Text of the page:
Pastor Trena Turner, executive director of Faith in the Valley, an affiliate of PICO National Network, acknowledged that 25 undocumented immigrants who registered to participate in the conference decided that given the current climate, it was not safe for them to travel.

“I’m here for my friends who didn’t travel with me out of fear of the new administration’s recent executive orders impacting immigrant communities,” said Molly Hemstreet, owner of Opportunity Threads NC, a worker-owned cut and sew textile company. “So I’m here to build and strengthen a fair economy, I’m here to remember that economic and social solutions must confront the sickness of racism and those that suffer from exclusion. I’m here to ultimately return to my home stronger, with more ideas and strategies that will restore hope to my community.”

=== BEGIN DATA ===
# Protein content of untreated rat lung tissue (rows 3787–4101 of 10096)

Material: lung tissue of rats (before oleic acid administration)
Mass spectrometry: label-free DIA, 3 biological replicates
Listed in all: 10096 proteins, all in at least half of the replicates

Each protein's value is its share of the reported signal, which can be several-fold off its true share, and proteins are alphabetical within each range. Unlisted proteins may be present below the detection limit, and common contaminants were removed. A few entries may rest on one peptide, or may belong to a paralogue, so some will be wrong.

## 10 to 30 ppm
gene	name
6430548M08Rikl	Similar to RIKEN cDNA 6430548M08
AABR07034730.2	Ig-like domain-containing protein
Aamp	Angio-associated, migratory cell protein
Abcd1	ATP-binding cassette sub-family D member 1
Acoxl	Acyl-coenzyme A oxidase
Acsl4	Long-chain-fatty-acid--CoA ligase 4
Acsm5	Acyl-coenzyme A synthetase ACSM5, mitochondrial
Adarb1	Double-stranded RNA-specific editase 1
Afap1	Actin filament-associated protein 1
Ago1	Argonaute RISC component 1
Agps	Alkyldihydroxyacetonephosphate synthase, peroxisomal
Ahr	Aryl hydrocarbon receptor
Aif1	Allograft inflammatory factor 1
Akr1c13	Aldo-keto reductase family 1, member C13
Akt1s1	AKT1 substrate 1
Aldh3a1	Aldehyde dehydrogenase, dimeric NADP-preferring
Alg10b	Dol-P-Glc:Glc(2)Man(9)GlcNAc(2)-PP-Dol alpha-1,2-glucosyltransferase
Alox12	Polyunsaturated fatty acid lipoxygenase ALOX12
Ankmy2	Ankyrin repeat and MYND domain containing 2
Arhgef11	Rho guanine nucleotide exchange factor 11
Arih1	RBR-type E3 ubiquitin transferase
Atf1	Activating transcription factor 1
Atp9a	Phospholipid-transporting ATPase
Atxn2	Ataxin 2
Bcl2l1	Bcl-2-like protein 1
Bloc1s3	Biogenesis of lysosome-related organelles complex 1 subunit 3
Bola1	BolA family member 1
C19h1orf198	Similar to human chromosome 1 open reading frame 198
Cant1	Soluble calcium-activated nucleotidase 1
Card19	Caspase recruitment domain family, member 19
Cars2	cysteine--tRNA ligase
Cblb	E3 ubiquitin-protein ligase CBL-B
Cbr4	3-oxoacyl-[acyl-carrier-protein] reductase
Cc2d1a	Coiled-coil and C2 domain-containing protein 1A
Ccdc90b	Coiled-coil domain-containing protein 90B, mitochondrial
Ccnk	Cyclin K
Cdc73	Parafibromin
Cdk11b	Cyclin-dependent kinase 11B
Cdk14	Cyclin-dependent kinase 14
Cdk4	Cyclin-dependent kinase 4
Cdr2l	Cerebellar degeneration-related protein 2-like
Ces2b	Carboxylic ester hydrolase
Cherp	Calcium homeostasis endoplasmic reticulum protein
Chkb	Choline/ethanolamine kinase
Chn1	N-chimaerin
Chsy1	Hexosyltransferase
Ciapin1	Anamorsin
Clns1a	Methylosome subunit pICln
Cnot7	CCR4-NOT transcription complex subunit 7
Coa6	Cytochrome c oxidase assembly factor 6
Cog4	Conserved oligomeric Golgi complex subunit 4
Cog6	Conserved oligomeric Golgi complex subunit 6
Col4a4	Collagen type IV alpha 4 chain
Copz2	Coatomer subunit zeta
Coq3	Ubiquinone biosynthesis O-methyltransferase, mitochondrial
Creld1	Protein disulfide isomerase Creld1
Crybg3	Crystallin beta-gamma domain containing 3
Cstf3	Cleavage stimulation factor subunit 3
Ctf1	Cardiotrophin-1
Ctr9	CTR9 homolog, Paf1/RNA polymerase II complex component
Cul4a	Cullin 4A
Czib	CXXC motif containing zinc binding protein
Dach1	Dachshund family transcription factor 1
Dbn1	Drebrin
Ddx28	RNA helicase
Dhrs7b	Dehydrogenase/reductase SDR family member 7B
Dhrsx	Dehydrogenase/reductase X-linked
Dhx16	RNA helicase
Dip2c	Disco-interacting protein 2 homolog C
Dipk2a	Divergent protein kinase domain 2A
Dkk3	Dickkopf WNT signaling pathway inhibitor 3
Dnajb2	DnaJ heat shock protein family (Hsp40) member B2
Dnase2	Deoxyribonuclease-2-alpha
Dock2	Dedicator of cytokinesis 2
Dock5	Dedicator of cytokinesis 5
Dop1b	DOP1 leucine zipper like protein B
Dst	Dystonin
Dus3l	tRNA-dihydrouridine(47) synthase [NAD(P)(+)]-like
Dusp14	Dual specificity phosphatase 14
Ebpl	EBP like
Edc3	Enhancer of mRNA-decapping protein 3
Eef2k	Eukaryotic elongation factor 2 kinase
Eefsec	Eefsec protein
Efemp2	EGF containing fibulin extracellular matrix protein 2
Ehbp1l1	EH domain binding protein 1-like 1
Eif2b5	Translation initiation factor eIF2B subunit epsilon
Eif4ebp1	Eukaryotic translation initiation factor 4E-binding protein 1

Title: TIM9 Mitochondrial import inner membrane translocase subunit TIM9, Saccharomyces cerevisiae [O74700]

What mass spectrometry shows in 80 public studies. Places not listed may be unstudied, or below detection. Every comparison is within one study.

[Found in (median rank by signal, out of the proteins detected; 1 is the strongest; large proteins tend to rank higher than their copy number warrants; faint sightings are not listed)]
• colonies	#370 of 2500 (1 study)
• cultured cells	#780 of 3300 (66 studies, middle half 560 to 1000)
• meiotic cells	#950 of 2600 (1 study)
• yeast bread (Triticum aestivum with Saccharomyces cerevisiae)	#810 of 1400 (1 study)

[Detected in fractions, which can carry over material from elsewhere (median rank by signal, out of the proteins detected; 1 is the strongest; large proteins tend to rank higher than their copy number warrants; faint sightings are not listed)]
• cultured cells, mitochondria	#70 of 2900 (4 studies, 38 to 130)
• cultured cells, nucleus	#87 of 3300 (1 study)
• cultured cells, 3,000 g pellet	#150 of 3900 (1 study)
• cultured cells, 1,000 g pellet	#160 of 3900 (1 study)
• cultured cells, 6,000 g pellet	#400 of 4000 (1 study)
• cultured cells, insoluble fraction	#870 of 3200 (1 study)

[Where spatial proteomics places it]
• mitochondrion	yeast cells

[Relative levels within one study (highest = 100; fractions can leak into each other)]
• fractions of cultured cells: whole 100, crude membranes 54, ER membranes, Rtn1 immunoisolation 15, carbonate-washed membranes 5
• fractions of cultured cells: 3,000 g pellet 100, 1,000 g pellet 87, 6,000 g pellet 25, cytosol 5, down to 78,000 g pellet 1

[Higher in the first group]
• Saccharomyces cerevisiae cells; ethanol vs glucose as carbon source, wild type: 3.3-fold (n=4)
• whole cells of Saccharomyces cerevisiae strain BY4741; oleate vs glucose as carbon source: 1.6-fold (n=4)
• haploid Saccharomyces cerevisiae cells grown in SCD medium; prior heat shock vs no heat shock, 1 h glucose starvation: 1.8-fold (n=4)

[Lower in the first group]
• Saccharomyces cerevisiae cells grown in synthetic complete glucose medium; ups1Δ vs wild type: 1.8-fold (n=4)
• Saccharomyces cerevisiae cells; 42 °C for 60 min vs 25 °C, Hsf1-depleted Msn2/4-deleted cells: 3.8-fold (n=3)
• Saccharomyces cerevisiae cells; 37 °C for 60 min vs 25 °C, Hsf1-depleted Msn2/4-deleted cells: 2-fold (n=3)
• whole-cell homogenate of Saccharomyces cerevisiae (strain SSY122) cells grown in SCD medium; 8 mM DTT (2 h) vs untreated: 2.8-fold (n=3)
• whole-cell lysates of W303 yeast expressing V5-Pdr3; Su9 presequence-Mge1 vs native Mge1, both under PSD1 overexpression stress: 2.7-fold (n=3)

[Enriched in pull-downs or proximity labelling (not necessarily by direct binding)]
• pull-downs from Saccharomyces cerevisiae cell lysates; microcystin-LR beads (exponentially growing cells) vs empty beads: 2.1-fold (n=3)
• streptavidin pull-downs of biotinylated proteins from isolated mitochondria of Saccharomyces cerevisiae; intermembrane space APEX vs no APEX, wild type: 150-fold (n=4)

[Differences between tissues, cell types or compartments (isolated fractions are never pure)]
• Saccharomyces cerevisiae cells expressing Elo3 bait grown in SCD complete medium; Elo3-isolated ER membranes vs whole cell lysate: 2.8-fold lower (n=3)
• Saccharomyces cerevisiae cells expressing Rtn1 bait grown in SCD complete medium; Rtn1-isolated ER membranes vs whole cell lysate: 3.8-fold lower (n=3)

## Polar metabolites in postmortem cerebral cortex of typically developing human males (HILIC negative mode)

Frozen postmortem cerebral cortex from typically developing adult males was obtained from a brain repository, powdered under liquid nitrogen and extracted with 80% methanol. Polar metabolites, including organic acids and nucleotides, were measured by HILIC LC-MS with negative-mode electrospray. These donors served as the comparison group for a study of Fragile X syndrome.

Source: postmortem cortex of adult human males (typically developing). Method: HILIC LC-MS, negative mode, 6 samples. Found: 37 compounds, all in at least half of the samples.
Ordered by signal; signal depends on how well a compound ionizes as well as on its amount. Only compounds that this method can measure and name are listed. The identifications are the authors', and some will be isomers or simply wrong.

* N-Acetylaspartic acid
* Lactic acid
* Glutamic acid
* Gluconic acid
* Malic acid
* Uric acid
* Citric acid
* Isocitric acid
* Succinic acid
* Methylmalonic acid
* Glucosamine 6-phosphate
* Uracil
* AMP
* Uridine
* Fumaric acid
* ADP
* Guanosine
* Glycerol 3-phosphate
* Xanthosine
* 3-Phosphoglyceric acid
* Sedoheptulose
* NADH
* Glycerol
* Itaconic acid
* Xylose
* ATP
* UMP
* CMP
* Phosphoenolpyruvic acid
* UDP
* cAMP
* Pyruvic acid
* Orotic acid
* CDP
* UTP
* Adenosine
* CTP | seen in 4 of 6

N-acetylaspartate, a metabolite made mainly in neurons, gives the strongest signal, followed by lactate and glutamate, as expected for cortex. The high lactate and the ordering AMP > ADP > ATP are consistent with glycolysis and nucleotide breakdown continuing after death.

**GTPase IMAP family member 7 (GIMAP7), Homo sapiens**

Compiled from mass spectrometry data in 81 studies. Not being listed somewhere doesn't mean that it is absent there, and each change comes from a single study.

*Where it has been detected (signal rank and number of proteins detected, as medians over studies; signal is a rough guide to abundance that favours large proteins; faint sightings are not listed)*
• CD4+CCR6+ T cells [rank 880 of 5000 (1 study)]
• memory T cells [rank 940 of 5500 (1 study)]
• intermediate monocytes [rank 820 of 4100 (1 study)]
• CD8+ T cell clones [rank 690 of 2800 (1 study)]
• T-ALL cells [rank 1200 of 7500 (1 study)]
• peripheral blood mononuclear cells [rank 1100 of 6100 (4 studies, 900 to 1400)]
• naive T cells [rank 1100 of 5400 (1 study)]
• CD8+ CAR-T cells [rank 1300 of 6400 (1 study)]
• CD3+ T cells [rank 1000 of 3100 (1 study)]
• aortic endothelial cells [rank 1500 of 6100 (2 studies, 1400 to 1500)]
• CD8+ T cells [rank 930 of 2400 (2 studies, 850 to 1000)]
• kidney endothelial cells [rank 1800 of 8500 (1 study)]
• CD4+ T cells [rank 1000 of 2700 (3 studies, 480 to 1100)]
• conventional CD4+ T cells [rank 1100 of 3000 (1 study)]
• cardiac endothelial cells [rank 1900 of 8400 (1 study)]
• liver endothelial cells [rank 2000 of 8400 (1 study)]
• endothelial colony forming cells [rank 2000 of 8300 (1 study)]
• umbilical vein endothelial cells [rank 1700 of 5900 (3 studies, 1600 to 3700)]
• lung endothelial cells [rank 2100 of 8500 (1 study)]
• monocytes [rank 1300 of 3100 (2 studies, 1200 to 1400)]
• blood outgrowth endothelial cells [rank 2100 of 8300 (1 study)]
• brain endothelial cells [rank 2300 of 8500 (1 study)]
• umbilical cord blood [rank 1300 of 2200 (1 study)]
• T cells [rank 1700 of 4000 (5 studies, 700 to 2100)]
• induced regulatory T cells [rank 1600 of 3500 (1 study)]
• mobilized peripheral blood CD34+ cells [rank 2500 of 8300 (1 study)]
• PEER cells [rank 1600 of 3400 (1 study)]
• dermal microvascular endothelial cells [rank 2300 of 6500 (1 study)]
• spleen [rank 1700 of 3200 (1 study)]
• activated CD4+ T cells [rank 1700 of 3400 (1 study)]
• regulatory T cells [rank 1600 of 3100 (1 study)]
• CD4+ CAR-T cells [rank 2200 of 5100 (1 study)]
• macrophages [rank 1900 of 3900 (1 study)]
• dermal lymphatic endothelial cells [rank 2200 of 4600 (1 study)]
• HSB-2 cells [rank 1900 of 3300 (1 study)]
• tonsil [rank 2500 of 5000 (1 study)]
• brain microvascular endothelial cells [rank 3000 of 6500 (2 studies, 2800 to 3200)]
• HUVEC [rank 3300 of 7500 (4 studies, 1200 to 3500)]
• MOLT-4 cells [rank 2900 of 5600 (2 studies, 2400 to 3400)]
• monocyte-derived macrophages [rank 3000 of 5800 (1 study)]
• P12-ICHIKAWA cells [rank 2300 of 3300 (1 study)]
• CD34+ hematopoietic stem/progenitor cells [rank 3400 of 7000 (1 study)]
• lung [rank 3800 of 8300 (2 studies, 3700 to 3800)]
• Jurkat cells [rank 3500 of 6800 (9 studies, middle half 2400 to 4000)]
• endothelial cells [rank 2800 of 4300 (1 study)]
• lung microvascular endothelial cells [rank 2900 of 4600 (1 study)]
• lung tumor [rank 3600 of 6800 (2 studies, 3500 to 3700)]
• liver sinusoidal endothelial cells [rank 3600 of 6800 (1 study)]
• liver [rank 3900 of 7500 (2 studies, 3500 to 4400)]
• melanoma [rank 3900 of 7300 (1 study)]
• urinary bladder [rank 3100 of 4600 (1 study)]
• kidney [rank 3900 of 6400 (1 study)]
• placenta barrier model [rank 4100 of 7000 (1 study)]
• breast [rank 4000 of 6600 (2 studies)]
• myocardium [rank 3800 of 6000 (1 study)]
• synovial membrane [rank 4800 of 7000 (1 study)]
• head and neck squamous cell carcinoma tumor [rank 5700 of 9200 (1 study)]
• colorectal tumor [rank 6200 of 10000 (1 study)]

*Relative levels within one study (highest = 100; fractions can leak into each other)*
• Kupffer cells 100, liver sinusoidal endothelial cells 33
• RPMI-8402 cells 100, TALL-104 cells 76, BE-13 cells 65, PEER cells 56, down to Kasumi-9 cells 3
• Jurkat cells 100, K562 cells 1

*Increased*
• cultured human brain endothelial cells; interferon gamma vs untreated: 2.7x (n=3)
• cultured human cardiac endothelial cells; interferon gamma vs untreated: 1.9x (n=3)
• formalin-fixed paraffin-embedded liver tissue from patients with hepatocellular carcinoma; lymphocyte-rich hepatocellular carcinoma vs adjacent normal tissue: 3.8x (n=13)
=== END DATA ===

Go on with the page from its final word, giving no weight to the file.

As a part of the first day of the four-day meeting, Juan Grabois, co-founder of the Confederation of Workers of the Popular Economy, led a panel discussion on the global economy of exclusion, corporate power, extraction of natural resources and the marginalization of poor, disenfranchised and excluded groups. Joseph Mckellar, deputy director of PICO California and Lorena Melgarejo of the Archdiocese of San Francisco and Faith in Action Bay Area, also participated in the panel, which highlighted the importance of grassroots organizations in solving the greatest challenges facing society.

“We are not going to be silent. We are the protagonists, we’re here to tear down the walls of indifference. We have to do what Jesus asked us to do a long time ago, love your neighbor. The work that matters isn’t what we do over the next four days, the work is what we do on Monday when we get back to our neighborhoods.” Melgarejo said.

Today’s plenary sessions will focus on racism and migration. Speakers include:

  • Dr. john a. powell, Haas Institute for a Fair and Inclusive Society, UC-Berkeley
  • Bishop Shelton Fabre, Diocese of Houma-Thibodaux
  • Pastor Traci Blackmon, Executive Minister, United Church of Christ